Oliver Stone and Ron Paul: A Match Made in Isolationist Heaven

It’s hard to imagine anyone would actually be surprised that Oliver Stone would champion Ron Paul. After all, the two both seem to look at politics through a lens that someone brought back from the Bizzaro World. For those of you who aren’t Superman fans, the Bizzaro world is a place where everything is the opposite as it is on Earth.


Stone revealed his secret admiration for the Republican presidential hopeful in an interview for this month’s edition of RockCellar Magazine, in which Stone confessed:

There’s no way that we can continue this spending spree. In fact, I think in many ways the most interesting candidate – I’d even vote for him if he was running against Obama – is Ron Paul. Because he’s the only one of anybody who’s saying anything intelligent about the future of the world.

This shouldn’t come as a surprise to anyone familiar with the simple fact that both Paul and Stone are isolationists who think the United States is wrong every time it uses military force to stop tyranny, torture or oppression in foreign countries.

In fact, later in the interview Stone said:

Why is it necessary for every candidate — except for Ron Paul — to pay obeisance to this hypocrisy that the U.S. is a good force in the world, and that it is the dominant force, and can be the policeman of the world? Since when? What gave us that right?

But many in the mainstream media missed the isolationist connection that Stone and Paul share and instead expressed shock over the fact that Stone is supposed to be a liberal. The Hill reported the story with these little reminders:

Filmmaker Oliver Stone, known for his liberal political views, said he would vote for GOP presidential candidate Ron Paul over President Obama should Paul win the Republican nomination.

Stone was a vocal supporter of the president in 2008, and wrote an editorial in the Guardian saying that Obama could be the “heir to John F. Kennedy.”

Stone is also known for embracing some of far-left’s most notorious figures, such as Venezuelan President Hugo Chavez and Cuban leader Fidel Castro.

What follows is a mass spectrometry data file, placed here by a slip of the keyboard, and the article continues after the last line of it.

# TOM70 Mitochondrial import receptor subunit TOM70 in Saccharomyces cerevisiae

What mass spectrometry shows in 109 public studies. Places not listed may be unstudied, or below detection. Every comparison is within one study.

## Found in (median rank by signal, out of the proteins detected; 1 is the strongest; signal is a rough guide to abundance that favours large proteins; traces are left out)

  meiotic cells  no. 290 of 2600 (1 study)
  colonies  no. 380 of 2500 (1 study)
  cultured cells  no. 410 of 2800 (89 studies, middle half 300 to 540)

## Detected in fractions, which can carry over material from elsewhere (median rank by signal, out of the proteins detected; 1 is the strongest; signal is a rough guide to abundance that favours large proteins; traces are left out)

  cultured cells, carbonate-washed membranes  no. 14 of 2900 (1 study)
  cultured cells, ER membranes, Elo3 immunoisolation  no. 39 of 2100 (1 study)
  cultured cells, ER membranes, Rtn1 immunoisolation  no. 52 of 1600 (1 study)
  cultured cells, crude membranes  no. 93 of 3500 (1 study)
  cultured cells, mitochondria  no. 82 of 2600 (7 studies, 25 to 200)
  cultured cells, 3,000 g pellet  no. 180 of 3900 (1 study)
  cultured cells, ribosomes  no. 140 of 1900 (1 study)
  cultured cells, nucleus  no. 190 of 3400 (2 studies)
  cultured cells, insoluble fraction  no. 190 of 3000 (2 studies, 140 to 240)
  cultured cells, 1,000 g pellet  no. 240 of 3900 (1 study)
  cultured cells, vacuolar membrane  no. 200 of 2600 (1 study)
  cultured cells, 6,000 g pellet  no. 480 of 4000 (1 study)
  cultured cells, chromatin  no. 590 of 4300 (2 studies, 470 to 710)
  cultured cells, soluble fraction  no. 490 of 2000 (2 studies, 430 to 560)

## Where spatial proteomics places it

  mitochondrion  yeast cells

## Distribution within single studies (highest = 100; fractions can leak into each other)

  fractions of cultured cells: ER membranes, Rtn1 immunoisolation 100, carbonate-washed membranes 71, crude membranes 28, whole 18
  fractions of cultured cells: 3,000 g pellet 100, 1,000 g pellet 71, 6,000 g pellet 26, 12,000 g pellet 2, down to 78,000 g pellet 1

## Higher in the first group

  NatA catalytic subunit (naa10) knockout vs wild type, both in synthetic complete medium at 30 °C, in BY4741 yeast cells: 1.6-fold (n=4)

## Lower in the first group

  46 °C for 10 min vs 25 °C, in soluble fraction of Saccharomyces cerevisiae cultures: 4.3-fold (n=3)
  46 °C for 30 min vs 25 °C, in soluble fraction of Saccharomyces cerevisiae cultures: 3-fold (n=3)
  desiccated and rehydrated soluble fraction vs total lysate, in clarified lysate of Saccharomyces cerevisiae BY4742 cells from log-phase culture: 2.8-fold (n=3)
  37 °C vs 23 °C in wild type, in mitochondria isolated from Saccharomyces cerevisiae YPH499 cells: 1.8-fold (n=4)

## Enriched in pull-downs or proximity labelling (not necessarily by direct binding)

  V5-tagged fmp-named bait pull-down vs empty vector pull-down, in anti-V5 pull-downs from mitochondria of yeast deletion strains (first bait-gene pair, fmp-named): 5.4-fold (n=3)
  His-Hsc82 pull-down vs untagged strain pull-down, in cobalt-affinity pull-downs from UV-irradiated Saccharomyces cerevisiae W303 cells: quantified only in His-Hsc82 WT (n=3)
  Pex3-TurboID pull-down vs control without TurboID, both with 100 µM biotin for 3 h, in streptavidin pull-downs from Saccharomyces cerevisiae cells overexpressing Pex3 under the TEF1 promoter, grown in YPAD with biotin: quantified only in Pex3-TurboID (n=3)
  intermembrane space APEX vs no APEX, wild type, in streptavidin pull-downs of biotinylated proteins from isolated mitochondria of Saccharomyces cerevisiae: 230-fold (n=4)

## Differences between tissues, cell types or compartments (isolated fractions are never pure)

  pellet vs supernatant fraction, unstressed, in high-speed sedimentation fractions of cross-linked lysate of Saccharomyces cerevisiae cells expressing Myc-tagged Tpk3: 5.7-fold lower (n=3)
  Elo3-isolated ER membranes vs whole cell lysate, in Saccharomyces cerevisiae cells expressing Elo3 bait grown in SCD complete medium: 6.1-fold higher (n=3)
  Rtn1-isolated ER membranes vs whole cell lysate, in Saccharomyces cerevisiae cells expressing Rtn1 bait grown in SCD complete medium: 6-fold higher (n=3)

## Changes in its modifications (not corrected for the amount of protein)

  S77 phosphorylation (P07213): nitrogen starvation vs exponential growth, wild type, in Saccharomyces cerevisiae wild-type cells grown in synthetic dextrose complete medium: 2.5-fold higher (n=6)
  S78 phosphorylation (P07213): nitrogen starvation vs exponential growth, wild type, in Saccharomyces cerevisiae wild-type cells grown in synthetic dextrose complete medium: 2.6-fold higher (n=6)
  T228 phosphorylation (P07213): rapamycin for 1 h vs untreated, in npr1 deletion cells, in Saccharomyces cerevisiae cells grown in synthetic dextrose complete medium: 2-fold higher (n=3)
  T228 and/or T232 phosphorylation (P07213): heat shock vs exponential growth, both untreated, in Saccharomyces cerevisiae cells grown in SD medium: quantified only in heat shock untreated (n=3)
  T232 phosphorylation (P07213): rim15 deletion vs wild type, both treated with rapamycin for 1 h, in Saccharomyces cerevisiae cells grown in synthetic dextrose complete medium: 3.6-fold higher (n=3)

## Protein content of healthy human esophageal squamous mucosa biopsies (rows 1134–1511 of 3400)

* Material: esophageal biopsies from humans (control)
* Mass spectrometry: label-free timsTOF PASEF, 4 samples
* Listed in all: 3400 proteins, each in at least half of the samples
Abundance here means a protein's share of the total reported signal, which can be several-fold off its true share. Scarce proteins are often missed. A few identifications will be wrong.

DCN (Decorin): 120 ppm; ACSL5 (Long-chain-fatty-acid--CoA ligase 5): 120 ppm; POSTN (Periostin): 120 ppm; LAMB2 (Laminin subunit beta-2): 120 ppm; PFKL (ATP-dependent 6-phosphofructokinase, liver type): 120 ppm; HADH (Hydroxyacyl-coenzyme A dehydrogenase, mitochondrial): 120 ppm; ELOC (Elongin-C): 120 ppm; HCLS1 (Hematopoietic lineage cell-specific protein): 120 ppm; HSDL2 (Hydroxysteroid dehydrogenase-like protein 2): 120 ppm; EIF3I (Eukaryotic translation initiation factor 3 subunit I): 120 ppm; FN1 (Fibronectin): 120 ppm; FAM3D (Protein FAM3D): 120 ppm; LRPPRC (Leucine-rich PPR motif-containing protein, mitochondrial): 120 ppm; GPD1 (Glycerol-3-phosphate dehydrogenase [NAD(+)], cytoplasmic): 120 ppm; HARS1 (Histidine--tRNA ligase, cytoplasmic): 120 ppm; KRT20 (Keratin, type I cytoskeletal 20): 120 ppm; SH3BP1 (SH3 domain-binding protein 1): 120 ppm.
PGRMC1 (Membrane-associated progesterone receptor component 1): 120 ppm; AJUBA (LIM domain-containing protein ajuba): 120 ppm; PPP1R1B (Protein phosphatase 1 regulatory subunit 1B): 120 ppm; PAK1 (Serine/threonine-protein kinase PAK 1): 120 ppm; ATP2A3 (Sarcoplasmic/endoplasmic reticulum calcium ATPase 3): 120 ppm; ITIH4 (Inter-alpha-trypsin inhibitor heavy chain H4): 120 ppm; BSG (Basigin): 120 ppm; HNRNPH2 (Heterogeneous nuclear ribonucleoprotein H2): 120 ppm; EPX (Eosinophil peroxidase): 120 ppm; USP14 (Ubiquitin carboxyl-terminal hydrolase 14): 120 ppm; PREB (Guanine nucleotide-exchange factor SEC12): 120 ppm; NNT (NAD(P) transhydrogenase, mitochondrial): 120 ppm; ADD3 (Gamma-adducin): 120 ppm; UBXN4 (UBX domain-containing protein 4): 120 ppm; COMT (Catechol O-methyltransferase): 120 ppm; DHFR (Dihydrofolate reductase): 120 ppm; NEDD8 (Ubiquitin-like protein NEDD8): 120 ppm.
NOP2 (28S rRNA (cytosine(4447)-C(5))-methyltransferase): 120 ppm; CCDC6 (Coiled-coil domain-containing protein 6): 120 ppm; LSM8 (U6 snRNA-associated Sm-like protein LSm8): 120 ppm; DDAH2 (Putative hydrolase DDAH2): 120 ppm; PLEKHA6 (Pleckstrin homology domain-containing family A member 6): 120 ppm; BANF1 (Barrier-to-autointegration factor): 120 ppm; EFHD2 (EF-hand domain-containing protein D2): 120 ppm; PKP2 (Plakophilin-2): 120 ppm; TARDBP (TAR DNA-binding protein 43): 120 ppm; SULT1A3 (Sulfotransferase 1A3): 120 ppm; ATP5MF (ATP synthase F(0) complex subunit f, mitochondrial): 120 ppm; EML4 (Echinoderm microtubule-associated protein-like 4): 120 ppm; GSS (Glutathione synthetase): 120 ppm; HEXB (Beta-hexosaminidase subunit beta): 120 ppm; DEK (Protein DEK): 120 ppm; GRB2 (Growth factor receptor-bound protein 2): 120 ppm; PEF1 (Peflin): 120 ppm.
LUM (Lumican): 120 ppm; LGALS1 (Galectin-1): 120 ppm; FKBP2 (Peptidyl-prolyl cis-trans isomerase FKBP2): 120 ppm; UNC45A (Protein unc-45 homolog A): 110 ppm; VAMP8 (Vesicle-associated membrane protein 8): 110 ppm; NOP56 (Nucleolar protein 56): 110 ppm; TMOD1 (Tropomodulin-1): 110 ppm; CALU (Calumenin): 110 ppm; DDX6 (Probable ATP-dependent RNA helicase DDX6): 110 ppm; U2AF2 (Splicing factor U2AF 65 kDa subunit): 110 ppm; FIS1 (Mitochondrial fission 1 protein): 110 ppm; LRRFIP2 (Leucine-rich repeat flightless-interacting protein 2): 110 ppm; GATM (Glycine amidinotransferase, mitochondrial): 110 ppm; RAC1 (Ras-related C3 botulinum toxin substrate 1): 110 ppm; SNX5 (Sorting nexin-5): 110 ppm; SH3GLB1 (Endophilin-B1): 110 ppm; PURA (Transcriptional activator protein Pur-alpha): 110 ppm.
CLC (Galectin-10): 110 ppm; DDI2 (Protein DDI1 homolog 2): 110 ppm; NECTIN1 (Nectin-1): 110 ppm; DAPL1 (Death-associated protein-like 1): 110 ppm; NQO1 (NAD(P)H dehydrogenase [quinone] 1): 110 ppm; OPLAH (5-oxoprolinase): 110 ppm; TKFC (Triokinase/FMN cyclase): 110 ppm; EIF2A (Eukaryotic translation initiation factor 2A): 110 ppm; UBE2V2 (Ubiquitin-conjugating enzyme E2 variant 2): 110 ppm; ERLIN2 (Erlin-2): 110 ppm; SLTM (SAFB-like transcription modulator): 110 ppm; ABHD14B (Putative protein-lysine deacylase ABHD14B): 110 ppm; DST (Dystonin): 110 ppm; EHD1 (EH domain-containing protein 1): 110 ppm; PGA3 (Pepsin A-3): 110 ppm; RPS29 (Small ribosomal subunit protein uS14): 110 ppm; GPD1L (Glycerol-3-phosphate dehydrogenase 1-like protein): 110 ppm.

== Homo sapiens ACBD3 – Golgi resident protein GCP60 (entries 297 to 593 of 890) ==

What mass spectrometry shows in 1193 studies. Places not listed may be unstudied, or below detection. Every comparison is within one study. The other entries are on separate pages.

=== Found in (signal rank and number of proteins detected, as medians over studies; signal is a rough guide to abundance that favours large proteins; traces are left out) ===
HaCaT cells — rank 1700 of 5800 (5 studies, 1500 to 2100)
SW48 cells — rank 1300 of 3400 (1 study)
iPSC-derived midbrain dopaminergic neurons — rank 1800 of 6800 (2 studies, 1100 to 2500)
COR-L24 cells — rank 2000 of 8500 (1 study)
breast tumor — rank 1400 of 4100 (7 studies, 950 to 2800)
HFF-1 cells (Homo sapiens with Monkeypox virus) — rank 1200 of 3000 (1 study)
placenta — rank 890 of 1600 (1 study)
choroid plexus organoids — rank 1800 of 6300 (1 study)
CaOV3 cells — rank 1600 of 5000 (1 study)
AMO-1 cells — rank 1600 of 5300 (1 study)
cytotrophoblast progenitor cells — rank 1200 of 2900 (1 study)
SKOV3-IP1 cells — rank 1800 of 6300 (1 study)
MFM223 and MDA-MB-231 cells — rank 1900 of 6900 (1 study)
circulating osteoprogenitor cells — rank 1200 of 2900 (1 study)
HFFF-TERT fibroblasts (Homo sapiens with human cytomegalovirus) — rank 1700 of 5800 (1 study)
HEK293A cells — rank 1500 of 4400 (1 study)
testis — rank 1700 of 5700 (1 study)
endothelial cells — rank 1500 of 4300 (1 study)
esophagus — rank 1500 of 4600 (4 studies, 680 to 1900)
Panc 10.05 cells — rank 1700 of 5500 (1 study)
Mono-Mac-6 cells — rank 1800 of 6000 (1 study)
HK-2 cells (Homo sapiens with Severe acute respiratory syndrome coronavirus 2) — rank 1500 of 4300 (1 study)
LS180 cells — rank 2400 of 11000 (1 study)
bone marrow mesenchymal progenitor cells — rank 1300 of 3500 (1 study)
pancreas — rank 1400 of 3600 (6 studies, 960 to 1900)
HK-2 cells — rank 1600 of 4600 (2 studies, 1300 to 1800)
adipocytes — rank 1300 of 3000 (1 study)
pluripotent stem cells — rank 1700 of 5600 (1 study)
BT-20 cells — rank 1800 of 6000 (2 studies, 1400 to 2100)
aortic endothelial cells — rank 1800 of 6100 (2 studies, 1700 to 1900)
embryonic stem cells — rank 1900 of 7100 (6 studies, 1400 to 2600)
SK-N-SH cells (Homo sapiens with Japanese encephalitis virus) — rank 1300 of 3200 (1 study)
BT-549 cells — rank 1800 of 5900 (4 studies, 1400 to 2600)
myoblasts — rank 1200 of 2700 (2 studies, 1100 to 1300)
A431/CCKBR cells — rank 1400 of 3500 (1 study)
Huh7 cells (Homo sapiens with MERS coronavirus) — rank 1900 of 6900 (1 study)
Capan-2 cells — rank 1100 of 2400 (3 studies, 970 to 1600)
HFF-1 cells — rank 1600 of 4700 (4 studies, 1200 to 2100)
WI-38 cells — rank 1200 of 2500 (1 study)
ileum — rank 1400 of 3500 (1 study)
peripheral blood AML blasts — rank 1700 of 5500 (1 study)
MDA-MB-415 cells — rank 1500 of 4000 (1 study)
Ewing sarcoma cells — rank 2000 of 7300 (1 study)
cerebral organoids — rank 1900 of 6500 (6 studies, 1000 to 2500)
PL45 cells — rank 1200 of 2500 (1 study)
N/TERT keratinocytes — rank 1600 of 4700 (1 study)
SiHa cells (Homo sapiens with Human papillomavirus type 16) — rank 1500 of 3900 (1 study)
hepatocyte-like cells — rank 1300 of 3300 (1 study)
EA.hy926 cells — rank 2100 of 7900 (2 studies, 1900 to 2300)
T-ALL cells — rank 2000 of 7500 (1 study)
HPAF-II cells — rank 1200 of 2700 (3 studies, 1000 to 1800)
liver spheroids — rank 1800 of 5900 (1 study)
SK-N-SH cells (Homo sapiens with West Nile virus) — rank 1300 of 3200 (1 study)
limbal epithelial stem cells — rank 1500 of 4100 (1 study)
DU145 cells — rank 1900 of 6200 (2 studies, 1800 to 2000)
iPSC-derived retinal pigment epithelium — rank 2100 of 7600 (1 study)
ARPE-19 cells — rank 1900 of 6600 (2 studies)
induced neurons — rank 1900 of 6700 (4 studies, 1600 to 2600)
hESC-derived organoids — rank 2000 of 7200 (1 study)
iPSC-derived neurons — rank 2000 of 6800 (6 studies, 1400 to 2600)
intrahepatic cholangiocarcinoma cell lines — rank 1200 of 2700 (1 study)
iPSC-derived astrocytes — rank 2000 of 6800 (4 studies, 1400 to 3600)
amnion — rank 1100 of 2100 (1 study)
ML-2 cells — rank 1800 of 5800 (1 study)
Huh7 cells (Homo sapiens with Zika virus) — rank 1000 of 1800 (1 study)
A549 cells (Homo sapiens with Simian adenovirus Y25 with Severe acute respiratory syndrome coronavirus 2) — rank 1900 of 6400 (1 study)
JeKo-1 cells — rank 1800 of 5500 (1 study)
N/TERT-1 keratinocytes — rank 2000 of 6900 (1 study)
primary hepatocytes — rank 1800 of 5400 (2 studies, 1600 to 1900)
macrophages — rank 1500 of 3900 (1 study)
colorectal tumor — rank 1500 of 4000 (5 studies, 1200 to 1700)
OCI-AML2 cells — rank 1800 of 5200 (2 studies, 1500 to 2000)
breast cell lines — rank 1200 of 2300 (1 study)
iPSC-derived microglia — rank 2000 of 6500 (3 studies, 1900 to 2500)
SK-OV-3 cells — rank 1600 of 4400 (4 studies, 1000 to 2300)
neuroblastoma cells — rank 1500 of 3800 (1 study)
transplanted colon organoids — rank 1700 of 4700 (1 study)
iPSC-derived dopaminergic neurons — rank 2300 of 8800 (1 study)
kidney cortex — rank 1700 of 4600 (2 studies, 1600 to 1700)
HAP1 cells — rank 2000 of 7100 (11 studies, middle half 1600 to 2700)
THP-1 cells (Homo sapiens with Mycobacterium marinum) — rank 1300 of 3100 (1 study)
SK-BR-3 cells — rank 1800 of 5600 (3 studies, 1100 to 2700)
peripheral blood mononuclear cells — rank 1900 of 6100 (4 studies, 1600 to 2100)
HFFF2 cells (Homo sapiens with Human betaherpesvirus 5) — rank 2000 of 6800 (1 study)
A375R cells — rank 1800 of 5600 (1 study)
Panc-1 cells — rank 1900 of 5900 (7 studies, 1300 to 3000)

Okay, Chavez and Castro may be the only far-left notorious figures Stone embraced. Let’s not forget his almost apologist portrayal of Adolph Hitler in the 2010 Showtime docudrama that he directed, “America’s Secret History.”

Upon the release of the film, Stone told the Sunday Times in England: “We can’t judge people as only bad or good . . . Hitler was a Frankenstein, but there was also a Dr. Frankenstein. German industrialists, the Americans and the British. He had a lot of support.”

In a scathing response I penned for FOX News, I wrote:

Under the false pretense of putting Hitler “in context,” what Stone is really saying is that even the good guys like America and Great Britain helped him, which means he couldn’t have been all that bad.

That’s pretty hard to believe since it was the United States and Great Britain that heroically charged the shores of Normandy in 1944 and crushed the Third Reich into pieces, striking so much fear into Hitler’s heart that he abandoned his country, and in one of history’s greatest acts of cowardice, killed himself.

So, Oliver Stone didn’t really see just how evil Adolph Hitler really was. Now check this out:

In December of last year I broke a story on Big Government about a personal conversation I had with Ron Paul in September 2009 when I asked him whether or not he would have sent troops to save the Jews from the Holocaust if he had been president during World War II–even if Nazi Germany presented no threat to the United States.

Paul’s Response was simply, “No, I wouldn’t. I wouldn’t risk American lives to do that. If someone wants to do that on their own because they want to do that, well, that’s fine, but I wouldn’t do that.”

This doesn’t mean that Paul or Stone are anti-Semitic or sympathetic to the politics of the Third Reich. What it does show however, is that the two share a total disconnect from reality about how dangerous and how incredibly evil the Nazis were.

Obviously, neither one of them see what the overwhelming majority of Americans see, which is that if the United States had not stopped the Nazis when we did it only would have been a matter of time before they threatened the survival of the free world–not to mention the moral imperative of stopping the genocide and torture of what was happening in the death camps.

Ron Paul and Oliver Stone–an isolationist match made in heaven.